Celebrity chef Jamie Oliver will attempt to help MPs tackle the UK's ongoing childhood obesity crisis when he gives evidence in parliament on 19 October. The healthy food campaigner will be questioned by the cross-party Health Committee as the group investigates the impact of diet and physical activity on children's health.
The committee, which is chaired by Conservative MP Dr Sarah Wollaston, is specifically looking into what the government's policy priorities should be for addressing childhood obesity. Oliver will be asked whether the Conservative administration should intervene further in the diets of children after his Feed Me Better campaign saw the previous Labour government clean up school dinners.
The Health Committee inquiry comes after Jeremy Hunt warned that around 20% of children in the UK were considered obese, a situation the health secretary described as a "great scandal".
"I think at the start of a parliament you have a chance to put in place a national strategy to reducing diabetes and indeed particularly childhood obesity, which I think is a great scandal," the Press Association reported him saying. "Having one in five children at primary school clinically obese is something that we cannot say we accept as something that we're prepared to live with. We absolutely need to do something about that."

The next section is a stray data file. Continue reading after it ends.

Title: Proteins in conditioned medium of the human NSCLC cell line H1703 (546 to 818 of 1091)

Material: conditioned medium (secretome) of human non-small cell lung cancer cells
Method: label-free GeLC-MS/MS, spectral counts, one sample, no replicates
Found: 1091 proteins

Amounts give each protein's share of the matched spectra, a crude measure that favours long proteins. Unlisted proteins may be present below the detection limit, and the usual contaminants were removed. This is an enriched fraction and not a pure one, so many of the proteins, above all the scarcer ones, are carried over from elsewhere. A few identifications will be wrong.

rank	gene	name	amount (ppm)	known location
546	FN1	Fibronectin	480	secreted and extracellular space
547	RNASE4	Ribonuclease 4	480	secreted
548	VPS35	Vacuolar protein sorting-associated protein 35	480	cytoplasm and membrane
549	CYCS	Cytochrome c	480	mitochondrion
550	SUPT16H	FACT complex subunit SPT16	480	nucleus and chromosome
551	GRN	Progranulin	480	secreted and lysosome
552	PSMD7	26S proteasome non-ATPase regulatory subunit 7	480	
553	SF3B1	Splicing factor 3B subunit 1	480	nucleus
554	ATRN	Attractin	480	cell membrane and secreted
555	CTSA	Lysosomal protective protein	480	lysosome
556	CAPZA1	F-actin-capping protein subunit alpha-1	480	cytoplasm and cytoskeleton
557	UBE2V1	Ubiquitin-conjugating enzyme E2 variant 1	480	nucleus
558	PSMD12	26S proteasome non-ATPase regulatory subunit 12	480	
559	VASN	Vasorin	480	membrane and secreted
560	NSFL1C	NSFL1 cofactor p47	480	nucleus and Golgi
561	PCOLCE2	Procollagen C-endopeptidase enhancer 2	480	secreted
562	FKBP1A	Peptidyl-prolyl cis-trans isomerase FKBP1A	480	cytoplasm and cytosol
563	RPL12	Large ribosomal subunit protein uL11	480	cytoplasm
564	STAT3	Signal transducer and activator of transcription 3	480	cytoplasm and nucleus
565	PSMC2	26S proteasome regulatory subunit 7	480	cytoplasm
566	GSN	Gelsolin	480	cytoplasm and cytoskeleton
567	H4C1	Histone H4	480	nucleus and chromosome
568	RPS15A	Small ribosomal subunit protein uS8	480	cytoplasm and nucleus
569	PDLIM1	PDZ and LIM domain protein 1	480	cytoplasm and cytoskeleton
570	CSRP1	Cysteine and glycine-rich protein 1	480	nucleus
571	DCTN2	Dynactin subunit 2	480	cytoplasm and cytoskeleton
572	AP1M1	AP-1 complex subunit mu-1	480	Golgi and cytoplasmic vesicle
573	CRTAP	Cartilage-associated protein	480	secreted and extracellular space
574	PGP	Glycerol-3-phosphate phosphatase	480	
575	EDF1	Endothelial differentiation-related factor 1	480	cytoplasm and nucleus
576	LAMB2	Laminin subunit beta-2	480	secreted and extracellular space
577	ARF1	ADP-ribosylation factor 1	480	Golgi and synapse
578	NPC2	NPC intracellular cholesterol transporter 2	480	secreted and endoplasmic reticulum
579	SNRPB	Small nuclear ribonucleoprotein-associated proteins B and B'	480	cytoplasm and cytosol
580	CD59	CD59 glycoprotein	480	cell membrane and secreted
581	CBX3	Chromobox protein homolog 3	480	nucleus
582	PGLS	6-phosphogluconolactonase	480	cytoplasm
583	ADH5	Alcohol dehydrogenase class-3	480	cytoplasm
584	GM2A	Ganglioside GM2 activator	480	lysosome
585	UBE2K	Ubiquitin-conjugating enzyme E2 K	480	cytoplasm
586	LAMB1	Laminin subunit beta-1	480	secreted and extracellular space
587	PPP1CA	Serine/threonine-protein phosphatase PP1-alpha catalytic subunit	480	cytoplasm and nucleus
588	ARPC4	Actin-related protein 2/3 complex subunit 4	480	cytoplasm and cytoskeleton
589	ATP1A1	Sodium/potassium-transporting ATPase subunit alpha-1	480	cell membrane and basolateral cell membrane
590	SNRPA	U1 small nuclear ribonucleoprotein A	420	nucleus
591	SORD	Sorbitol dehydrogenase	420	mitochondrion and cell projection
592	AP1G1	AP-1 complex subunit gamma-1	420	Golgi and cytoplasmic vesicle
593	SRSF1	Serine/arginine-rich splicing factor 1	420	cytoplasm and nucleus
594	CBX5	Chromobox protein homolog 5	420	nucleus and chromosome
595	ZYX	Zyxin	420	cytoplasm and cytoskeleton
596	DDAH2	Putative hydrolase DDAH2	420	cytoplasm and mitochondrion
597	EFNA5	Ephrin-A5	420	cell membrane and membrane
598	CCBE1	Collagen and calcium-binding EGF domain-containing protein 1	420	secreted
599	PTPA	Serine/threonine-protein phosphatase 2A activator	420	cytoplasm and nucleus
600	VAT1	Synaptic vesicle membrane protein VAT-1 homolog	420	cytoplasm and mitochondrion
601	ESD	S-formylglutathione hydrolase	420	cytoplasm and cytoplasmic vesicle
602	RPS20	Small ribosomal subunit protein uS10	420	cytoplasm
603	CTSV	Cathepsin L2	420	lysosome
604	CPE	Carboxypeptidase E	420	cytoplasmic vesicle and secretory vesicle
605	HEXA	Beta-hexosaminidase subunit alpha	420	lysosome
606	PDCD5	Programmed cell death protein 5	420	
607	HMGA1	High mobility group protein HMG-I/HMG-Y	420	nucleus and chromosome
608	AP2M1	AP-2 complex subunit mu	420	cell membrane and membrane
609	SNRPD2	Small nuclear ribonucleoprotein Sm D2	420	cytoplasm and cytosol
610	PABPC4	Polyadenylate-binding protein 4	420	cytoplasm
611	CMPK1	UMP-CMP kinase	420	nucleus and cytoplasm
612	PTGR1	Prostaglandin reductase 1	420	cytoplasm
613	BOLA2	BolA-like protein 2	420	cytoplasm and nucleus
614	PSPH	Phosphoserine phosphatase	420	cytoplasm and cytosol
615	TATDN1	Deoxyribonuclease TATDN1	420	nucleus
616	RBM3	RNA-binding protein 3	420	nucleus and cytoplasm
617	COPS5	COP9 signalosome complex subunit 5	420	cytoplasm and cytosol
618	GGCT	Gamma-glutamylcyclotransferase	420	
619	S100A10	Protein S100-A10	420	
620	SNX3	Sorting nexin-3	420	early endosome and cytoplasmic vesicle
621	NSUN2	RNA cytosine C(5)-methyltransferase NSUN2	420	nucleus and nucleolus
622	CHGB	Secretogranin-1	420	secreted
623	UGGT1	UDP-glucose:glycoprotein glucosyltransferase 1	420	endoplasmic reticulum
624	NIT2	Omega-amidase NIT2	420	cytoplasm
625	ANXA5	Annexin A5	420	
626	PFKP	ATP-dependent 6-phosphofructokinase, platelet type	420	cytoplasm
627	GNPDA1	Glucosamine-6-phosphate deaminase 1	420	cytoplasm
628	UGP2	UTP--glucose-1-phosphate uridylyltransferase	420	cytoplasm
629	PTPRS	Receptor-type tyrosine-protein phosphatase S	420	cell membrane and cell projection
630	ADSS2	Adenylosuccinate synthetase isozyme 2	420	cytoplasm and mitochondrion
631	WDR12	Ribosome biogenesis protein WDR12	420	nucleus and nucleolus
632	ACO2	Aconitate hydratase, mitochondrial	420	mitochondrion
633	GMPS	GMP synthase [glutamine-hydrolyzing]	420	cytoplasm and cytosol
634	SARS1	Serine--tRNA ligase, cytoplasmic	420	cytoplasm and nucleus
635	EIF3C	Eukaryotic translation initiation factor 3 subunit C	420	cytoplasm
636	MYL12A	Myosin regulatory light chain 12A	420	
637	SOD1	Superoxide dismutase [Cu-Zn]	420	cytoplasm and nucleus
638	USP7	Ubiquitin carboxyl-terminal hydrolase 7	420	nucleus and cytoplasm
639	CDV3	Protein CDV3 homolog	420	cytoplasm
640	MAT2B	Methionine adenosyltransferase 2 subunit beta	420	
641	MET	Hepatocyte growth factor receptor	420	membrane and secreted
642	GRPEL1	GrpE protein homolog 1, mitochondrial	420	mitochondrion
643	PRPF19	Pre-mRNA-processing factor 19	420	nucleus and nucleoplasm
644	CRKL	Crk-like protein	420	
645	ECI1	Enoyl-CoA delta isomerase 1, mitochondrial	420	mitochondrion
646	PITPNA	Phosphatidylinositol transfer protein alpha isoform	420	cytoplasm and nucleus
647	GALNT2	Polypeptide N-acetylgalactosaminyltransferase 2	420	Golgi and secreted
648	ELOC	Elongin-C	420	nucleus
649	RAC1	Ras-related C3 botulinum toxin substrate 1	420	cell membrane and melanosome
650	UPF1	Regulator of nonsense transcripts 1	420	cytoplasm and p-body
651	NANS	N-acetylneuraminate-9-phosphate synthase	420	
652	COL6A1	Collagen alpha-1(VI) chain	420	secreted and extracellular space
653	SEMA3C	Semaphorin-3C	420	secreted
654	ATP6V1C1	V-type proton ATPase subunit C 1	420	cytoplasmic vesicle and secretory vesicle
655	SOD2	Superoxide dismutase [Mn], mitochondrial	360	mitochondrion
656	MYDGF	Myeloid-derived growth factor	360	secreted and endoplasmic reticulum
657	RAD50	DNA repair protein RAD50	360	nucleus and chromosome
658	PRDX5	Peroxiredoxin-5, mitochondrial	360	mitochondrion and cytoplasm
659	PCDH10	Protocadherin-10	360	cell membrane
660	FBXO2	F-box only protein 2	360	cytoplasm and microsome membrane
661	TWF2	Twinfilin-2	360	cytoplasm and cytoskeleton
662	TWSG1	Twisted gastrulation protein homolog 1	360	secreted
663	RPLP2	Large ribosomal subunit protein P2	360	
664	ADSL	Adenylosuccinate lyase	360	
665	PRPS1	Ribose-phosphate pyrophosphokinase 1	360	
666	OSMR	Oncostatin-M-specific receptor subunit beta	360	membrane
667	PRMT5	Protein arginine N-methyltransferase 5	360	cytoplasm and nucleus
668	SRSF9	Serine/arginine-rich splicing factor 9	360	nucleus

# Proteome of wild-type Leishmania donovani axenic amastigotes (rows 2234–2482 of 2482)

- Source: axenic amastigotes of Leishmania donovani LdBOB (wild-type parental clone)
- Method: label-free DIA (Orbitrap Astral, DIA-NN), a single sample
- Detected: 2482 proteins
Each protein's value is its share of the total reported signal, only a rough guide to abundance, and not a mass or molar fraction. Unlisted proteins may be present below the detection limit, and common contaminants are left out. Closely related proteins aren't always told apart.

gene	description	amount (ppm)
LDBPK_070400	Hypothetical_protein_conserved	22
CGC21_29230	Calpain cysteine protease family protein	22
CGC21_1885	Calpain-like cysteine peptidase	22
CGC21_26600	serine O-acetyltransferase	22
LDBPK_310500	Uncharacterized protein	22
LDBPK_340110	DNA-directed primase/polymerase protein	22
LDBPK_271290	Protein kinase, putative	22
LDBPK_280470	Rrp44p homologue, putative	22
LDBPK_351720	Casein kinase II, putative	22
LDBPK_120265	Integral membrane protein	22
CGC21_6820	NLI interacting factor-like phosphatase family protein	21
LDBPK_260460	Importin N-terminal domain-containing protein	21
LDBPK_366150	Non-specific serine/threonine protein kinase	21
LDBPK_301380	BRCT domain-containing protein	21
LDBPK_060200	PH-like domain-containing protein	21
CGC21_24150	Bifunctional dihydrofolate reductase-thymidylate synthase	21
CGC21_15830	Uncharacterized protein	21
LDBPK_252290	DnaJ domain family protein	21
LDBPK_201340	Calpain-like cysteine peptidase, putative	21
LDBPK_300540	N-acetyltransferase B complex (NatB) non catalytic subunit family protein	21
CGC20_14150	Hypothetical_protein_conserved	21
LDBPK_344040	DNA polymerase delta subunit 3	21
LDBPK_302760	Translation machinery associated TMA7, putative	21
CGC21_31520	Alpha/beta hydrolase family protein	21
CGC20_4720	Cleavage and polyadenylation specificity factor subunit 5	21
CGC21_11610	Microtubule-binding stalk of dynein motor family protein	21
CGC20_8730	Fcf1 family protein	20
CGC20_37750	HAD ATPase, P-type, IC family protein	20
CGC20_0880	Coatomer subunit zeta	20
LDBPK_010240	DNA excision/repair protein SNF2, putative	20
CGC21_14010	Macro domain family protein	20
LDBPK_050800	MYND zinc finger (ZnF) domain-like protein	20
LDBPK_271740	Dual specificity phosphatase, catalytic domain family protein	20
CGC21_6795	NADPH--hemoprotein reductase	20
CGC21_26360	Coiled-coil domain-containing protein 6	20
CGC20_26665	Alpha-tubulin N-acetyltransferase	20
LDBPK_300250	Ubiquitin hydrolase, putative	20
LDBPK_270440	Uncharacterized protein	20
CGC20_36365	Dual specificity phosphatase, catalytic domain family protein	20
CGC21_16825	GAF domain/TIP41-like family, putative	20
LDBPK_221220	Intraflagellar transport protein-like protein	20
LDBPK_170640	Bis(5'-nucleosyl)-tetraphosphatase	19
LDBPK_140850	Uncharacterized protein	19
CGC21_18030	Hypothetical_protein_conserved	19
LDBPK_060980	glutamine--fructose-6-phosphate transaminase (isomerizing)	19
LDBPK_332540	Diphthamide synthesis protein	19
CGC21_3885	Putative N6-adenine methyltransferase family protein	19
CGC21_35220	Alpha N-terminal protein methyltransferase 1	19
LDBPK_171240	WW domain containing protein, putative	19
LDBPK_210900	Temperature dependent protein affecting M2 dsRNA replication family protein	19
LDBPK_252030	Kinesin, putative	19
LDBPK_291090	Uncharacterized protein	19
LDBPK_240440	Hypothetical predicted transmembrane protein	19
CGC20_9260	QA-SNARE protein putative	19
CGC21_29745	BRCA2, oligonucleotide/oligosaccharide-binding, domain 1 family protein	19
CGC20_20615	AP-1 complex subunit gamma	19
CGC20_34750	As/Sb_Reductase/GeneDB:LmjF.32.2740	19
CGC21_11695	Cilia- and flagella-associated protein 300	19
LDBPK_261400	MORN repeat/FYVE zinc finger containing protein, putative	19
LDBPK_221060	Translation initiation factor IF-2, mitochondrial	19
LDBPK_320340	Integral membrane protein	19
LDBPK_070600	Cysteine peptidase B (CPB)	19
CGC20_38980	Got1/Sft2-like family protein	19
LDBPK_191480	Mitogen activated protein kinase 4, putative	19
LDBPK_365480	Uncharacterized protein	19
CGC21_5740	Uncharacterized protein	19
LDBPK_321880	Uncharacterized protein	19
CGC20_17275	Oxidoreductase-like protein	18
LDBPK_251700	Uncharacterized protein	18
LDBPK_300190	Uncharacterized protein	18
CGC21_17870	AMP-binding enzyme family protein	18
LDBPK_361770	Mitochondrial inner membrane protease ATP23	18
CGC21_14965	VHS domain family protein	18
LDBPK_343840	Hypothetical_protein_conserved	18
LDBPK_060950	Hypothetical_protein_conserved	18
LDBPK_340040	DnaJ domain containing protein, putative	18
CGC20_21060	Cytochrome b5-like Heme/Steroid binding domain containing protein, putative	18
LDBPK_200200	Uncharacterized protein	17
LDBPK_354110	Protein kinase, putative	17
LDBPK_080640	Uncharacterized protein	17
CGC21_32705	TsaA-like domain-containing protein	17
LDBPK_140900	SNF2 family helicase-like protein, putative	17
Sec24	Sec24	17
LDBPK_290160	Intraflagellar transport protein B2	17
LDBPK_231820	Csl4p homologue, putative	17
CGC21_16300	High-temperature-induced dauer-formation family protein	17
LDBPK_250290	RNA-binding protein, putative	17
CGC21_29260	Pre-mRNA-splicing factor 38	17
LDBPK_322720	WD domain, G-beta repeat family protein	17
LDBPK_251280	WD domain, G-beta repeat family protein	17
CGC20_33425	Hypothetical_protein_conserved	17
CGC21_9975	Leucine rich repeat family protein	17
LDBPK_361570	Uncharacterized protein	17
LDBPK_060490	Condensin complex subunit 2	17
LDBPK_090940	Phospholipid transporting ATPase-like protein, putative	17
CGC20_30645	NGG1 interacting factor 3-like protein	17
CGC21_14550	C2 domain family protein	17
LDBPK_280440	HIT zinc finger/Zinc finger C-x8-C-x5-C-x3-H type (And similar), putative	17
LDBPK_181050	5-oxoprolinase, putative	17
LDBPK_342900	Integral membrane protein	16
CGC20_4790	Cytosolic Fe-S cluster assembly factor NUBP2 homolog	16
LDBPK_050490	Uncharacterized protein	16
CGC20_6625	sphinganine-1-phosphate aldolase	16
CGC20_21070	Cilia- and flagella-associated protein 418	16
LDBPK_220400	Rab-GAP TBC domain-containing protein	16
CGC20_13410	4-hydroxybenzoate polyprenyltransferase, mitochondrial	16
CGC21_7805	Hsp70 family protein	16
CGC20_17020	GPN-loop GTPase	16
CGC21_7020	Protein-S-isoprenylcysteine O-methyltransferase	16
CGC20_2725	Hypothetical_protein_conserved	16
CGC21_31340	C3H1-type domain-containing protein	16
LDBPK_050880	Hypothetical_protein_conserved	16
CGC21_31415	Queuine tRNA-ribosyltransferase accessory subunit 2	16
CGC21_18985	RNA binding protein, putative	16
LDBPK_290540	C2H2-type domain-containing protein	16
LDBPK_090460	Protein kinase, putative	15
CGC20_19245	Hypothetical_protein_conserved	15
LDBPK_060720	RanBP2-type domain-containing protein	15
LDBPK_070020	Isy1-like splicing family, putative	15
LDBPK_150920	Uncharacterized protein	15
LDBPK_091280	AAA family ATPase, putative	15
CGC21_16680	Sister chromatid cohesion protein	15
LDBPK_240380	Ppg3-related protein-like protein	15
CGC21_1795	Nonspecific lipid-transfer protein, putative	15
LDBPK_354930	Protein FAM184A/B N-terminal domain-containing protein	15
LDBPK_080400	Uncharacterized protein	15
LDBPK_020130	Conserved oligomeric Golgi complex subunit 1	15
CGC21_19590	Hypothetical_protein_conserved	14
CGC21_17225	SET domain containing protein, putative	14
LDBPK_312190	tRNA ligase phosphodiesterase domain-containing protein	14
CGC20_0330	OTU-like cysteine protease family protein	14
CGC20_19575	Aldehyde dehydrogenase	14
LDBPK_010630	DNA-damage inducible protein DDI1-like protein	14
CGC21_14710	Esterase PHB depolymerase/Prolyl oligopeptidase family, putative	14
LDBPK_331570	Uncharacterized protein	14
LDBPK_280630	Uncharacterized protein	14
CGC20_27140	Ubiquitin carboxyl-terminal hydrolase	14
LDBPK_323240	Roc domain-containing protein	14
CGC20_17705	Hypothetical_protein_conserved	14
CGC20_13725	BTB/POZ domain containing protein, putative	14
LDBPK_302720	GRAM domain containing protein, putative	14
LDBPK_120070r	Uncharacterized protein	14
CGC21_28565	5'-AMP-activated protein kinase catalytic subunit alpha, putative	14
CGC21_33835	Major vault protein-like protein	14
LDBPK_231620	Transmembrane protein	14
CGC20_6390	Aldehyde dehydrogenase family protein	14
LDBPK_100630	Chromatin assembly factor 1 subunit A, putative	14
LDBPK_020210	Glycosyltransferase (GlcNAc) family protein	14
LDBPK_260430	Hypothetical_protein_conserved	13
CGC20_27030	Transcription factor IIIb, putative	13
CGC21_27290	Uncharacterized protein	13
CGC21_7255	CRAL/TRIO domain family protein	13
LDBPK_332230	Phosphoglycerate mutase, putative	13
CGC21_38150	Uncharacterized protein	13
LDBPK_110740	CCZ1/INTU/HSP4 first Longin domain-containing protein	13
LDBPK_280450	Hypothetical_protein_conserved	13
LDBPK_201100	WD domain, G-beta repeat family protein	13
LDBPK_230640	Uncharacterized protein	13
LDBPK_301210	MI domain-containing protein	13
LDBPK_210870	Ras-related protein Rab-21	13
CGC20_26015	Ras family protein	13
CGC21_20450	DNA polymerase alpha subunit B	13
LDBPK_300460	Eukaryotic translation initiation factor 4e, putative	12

The health crisis has seen some MPs and groups call for a so-called "sugar tax", which would see the government introduce an extra levy on food producers with high-sugar products. Oliver, who infamously hit back at an Australian reporter in 2012 after he was accused of being overweight, has introduced a sugar tax of his own by adding 10p extra to non-alcoholic drinks in his chain of restaurants.
The millionaire is expected to give evidence at 4.10pm BST before the Health Committee. The session will be held in parliament's Wilson Room in Portcullis House and can been watched on Parliament TV.